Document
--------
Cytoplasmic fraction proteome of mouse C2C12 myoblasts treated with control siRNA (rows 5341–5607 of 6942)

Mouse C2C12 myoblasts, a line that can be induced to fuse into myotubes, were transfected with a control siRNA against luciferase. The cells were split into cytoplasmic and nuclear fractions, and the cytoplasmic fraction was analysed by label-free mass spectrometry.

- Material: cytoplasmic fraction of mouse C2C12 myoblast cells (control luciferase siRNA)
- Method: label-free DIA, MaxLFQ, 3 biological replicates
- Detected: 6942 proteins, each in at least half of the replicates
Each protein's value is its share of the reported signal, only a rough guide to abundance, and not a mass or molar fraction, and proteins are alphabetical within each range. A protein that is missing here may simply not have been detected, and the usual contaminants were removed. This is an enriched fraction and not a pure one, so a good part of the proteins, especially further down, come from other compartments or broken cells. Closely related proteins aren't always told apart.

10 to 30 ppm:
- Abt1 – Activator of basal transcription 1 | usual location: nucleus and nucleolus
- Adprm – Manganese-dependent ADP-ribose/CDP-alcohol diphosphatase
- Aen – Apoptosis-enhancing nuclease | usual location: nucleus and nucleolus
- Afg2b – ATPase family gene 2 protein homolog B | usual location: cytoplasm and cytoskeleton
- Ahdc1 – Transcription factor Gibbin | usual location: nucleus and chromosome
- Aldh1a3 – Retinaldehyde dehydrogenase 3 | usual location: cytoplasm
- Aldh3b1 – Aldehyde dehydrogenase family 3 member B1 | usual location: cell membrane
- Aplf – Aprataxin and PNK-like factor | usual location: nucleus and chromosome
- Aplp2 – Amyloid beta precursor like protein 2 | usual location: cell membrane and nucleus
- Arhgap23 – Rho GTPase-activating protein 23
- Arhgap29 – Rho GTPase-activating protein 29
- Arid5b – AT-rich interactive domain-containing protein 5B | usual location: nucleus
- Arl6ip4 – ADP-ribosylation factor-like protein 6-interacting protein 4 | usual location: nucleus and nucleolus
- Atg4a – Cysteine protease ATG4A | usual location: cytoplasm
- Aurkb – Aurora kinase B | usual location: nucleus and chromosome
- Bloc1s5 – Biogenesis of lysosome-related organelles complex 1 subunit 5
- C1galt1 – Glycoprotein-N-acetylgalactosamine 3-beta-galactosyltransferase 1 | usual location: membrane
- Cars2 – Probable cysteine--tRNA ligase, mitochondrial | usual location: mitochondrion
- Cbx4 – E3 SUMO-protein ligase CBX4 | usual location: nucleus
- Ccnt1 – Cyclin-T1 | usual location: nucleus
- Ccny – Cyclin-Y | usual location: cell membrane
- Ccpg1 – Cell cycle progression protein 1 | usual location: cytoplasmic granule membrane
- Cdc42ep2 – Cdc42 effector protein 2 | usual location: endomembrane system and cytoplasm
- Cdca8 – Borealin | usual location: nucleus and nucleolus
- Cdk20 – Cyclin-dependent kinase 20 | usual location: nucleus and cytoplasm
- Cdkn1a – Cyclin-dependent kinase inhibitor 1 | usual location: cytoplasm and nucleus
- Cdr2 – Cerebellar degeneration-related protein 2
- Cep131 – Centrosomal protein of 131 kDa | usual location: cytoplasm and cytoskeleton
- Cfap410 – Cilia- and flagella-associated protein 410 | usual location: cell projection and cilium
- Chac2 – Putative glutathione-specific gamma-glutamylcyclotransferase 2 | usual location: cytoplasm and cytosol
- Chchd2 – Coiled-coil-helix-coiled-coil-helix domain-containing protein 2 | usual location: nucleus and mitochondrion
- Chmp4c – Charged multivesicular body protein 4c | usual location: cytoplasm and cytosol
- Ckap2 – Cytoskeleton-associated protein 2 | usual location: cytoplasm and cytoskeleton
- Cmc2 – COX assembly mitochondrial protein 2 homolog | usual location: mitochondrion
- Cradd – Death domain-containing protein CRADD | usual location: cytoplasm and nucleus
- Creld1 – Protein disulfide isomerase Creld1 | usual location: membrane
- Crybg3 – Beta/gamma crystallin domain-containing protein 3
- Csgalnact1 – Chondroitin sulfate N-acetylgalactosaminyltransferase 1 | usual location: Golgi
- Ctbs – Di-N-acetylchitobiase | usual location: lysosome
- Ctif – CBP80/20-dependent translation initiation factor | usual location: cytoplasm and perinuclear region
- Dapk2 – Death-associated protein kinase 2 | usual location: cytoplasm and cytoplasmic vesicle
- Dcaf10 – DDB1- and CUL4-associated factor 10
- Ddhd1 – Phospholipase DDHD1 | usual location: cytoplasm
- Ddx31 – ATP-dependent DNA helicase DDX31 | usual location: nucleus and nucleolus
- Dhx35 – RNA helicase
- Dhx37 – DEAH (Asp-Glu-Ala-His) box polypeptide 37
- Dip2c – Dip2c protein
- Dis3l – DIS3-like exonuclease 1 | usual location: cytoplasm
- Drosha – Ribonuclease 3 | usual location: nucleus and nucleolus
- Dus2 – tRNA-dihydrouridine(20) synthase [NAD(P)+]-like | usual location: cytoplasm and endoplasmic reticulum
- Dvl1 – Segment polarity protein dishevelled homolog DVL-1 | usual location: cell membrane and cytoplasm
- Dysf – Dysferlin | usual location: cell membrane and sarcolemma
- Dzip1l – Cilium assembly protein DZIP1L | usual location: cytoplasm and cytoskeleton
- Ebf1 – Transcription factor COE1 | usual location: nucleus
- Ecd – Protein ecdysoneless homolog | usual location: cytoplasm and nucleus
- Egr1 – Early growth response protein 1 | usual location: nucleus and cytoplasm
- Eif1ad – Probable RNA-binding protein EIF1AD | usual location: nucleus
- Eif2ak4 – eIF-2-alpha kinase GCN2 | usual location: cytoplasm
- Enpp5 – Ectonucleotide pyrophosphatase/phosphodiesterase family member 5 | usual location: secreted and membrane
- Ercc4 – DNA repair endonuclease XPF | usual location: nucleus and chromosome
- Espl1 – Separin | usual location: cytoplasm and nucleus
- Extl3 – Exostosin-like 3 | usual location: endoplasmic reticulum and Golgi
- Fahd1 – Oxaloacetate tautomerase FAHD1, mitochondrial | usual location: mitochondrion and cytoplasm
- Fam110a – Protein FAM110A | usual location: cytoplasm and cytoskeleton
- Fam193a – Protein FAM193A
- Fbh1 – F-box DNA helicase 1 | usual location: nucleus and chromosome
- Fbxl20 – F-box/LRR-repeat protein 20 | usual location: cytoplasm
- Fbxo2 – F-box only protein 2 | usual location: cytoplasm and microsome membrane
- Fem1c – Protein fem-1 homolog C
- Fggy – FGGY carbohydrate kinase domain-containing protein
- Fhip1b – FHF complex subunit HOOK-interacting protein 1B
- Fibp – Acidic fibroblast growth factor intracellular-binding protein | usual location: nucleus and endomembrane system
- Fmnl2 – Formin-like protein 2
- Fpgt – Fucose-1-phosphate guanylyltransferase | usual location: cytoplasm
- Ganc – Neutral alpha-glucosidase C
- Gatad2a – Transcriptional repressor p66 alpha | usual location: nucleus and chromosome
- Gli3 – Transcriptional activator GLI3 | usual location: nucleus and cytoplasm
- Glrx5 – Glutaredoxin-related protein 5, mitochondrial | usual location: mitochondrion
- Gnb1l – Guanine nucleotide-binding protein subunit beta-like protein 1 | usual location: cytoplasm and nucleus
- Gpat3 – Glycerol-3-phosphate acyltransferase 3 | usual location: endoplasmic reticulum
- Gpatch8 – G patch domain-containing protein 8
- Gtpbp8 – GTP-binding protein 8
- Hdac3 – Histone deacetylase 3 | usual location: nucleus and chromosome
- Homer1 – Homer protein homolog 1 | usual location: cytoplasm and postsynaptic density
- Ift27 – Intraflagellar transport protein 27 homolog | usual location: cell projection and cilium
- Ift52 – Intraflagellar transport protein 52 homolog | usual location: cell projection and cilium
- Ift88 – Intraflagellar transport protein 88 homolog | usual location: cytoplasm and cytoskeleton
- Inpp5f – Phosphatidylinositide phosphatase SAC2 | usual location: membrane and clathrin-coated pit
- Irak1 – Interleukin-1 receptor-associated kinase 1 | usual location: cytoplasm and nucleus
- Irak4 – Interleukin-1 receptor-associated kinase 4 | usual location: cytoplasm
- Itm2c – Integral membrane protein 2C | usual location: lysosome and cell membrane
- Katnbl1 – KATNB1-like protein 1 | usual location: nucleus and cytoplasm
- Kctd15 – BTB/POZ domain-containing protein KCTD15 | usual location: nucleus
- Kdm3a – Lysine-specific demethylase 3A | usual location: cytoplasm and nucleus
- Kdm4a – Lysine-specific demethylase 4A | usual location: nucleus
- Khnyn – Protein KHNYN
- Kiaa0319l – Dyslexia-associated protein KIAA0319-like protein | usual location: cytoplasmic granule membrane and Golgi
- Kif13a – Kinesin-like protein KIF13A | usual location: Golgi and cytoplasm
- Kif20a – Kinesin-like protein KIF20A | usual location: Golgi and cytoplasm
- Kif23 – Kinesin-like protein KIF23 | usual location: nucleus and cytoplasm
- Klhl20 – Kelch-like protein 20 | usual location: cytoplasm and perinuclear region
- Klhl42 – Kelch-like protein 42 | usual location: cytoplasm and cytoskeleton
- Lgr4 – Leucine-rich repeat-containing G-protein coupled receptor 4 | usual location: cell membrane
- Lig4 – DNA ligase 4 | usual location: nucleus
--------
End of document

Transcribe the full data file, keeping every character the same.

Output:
Cytoplasmic fraction proteome of mouse C2C12 myoblasts treated with control siRNA (rows 5341–5607 of 6942)

Mouse C2C12 myoblasts, a line that can be induced to fuse into myotubes, were transfected with a control siRNA against luciferase. The cells were split into cytoplasmic and nuclear fractions, and the cytoplasmic fraction was analysed by label-free mass spectrometry.

- Material: cytoplasmic fraction of mouse C2C12 myoblast cells (control luciferase siRNA)
- Method: label-free DIA, MaxLFQ, 3 biological replicates
- Detected: 6942 proteins, each in at least half of the replicates
Each protein's value is its share of the reported signal, only a rough guide to abundance, and not a mass or molar fraction, and proteins are alphabetical within each range. A protein that is missing here may simply not have been detected, and the usual contaminants were removed. This is an enriched fraction and not a pure one, so a good part of the proteins, especially further down, come from other compartments or broken cells. Closely related proteins aren't always told apart.

10 to 30 ppm:
- Abt1 – Activator of basal transcription 1 | usual location: nucleus and nucleolus
- Adprm – Manganese-dependent ADP-ribose/CDP-alcohol diphosphatase
- Aen – Apoptosis-enhancing nuclease | usual location: nucleus and nucleolus
- Afg2b – ATPase family gene 2 protein homolog B | usual location: cytoplasm and cytoskeleton
- Ahdc1 – Transcription factor Gibbin | usual location: nucleus and chromosome
- Aldh1a3 – Retinaldehyde dehydrogenase 3 | usual location: cytoplasm
- Aldh3b1 – Aldehyde dehydrogenase family 3 member B1 | usual location: cell membrane
- Aplf – Aprataxin and PNK-like factor | usual location: nucleus and chromosome
- Aplp2 – Amyloid beta precursor like protein 2 | usual location: cell membrane and nucleus
- Arhgap23 – Rho GTPase-activating protein 23
- Arhgap29 – Rho GTPase-activating protein 29
- Arid5b – AT-rich interactive domain-containing protein 5B | usual location: nucleus
- Arl6ip4 – ADP-ribosylation factor-like protein 6-interacting protein 4 | usual location: nucleus and nucleolus
- Atg4a – Cysteine protease ATG4A | usual location: cytoplasm
- Aurkb – Aurora kinase B | usual location: nucleus and chromosome
- Bloc1s5 – Biogenesis of lysosome-related organelles complex 1 subunit 5
- C1galt1 – Glycoprotein-N-acetylgalactosamine 3-beta-galactosyltransferase 1 | usual location: membrane
- Cars2 – Probable cysteine--tRNA ligase, mitochondrial | usual location: mitochondrion
- Cbx4 – E3 SUMO-protein ligase CBX4 | usual location: nucleus
- Ccnt1 – Cyclin-T1 | usual location: nucleus
- Ccny – Cyclin-Y | usual location: cell membrane
- Ccpg1 – Cell cycle progression protein 1 | usual location: cytoplasmic granule membrane
- Cdc42ep2 – Cdc42 effector protein 2 | usual location: endomembrane system and cytoplasm
- Cdca8 – Borealin | usual location: nucleus and nucleolus
- Cdk20 – Cyclin-dependent kinase 20 | usual location: nucleus and cytoplasm
- Cdkn1a – Cyclin-dependent kinase inhibitor 1 | usual location: cytoplasm and nucleus
- Cdr2 – Cerebellar degeneration-related protein 2
- Cep131 – Centrosomal protein of 131 kDa | usual location: cytoplasm and cytoskeleton
- Cfap410 – Cilia- and flagella-associated protein 410 | usual location: cell projection and cilium
- Chac2 – Putative glutathione-specific gamma-glutamylcyclotransferase 2 | usual location: cytoplasm and cytosol
- Chchd2 – Coiled-coil-helix-coiled-coil-helix domain-containing protein 2 | usual location: nucleus and mitochondrion
- Chmp4c – Charged multivesicular body protein 4c | usual location: cytoplasm and cytosol
- Ckap2 – Cytoskeleton-associated protein 2 | usual location: cytoplasm and cytoskeleton
- Cmc2 – COX assembly mitochondrial protein 2 homolog | usual location: mitochondrion
- Cradd – Death domain-containing protein CRADD | usual location: cytoplasm and nucleus
- Creld1 – Protein disulfide isomerase Creld1 | usual location: membrane
- Crybg3 – Beta/gamma crystallin domain-containing protein 3
- Csgalnact1 – Chondroitin sulfate N-acetylgalactosaminyltransferase 1 | usual location: Golgi
- Ctbs – Di-N-acetylchitobiase | usual location: lysosome
- Ctif – CBP80/20-dependent translation initiation factor | usual location: cytoplasm and perinuclear region
- Dapk2 – Death-associated protein kinase 2 | usual location: cytoplasm and cytoplasmic vesicle
- Dcaf10 – DDB1- and CUL4-associated factor 10
- Ddhd1 – Phospholipase DDHD1 | usual location: cytoplasm
- Ddx31 – ATP-dependent DNA helicase DDX31 | usual location: nucleus and nucleolus
- Dhx35 – RNA helicase
- Dhx37 – DEAH (Asp-Glu-Ala-His) box polypeptide 37
- Dip2c – Dip2c protein
- Dis3l – DIS3-like exonuclease 1 | usual location: cytoplasm
- Drosha – Ribonuclease 3 | usual location: nucleus and nucleolus
- Dus2 – tRNA-dihydrouridine(20) synthase [NAD(P)+]-like | usual location: cytoplasm and endoplasmic reticulum
- Dvl1 – Segment polarity protein dishevelled homolog DVL-1 | usual location: cell membrane and cytoplasm
- Dysf – Dysferlin | usual location: cell membrane and sarcolemma
- Dzip1l – Cilium assembly protein DZIP1L | usual location: cytoplasm and cytoskeleton
- Ebf1 – Transcription factor COE1 | usual location: nucleus
- Ecd – Protein ecdysoneless homolog | usual location: cytoplasm and nucleus
- Egr1 – Early growth response protein 1 | usual location: nucleus and cytoplasm
- Eif1ad – Probable RNA-binding protein EIF1AD | usual location: nucleus
- Eif2ak4 – eIF-2-alpha kinase GCN2 | usual location: cytoplasm
- Enpp5 – Ectonucleotide pyrophosphatase/phosphodiesterase family member 5 | usual location: secreted and membrane
- Ercc4 – DNA repair endonuclease XPF | usual location: nucleus and chromosome
- Espl1 – Separin | usual location: cytoplasm and nucleus
- Extl3 – Exostosin-like 3 | usual location: endoplasmic reticulum and Golgi
- Fahd1 – Oxaloacetate tautomerase FAHD1, mitochondrial | usual location: mitochondrion and cytoplasm
- Fam110a – Protein FAM110A | usual location: cytoplasm and cytoskeleton
- Fam193a – Protein FAM193A
- Fbh1 – F-box DNA helicase 1 | usual location: nucleus and chromosome
- Fbxl20 – F-box/LRR-repeat protein 20 | usual location: cytoplasm
- Fbxo2 – F-box only protein 2 | usual location: cytoplasm and microsome membrane
- Fem1c – Protein fem-1 homolog C
- Fggy – FGGY carbohydrate kinase domain-containing protein
- Fhip1b – FHF complex subunit HOOK-interacting protein 1B
- Fibp – Acidic fibroblast growth factor intracellular-binding protein | usual location: nucleus and endomembrane system
- Fmnl2 – Formin-like protein 2
- Fpgt – Fucose-1-phosphate guanylyltransferase | usual location: cytoplasm
- Ganc – Neutral alpha-glucosidase C
- Gatad2a – Transcriptional repressor p66 alpha | usual location: nucleus and chromosome
- Gli3 – Transcriptional activator GLI3 | usual location: nucleus and cytoplasm
- Glrx5 – Glutaredoxin-related protein 5, mitochondrial | usual location: mitochondrion
- Gnb1l – Guanine nucleotide-binding protein subunit beta-like protein 1 | usual location: cytoplasm and nucleus
- Gpat3 – Glycerol-3-phosphate acyltransferase 3 | usual location: endoplasmic reticulum
- Gpatch8 – G patch domain-containing protein 8
- Gtpbp8 – GTP-binding protein 8
- Hdac3 – Histone deacetylase 3 | usual location: nucleus and chromosome
- Homer1 – Homer protein homolog 1 | usual location: cytoplasm and postsynaptic density
- Ift27 – Intraflagellar transport protein 27 homolog | usual location: cell projection and cilium
- Ift52 – Intraflagellar transport protein 52 homolog | usual location: cell projection and cilium
- Ift88 – Intraflagellar transport protein 88 homolog | usual location: cytoplasm and cytoskeleton
- Inpp5f – Phosphatidylinositide phosphatase SAC2 | usual location: membrane and clathrin-coated pit
- Irak1 – Interleukin-1 receptor-associated kinase 1 | usual location: cytoplasm and nucleus
- Irak4 – Interleukin-1 receptor-associated kinase 4 | usual location: cytoplasm
- Itm2c – Integral membrane protein 2C | usual location: lysosome and cell membrane
- Katnbl1 – KATNB1-like protein 1 | usual location: nucleus and cytoplasm
- Kctd15 – BTB/POZ domain-containing protein KCTD15 | usual location: nucleus
- Kdm3a – Lysine-specific demethylase 3A | usual location: cytoplasm and nucleus
- Kdm4a – Lysine-specific demethylase 4A | usual location: nucleus
- Khnyn – Protein KHNYN
- Kiaa0319l – Dyslexia-associated protein KIAA0319-like protein | usual location: cytoplasmic granule membrane and Golgi
- Kif13a – Kinesin-like protein KIF13A | usual location: Golgi and cytoplasm
- Kif20a – Kinesin-like protein KIF20A | usual location: Golgi and cytoplasm
- Kif23 – Kinesin-like protein KIF23 | usual location: nucleus and cytoplasm
- Klhl20 – Kelch-like protein 20 | usual location: cytoplasm and perinuclear region
- Klhl42 – Kelch-like protein 42 | usual location: cytoplasm and cytoskeleton
- Lgr4 – Leucine-rich repeat-containing G-protein coupled receptor 4 | usual location: cell membrane
- Lig4 – DNA ligase 4 | usual location: nucleus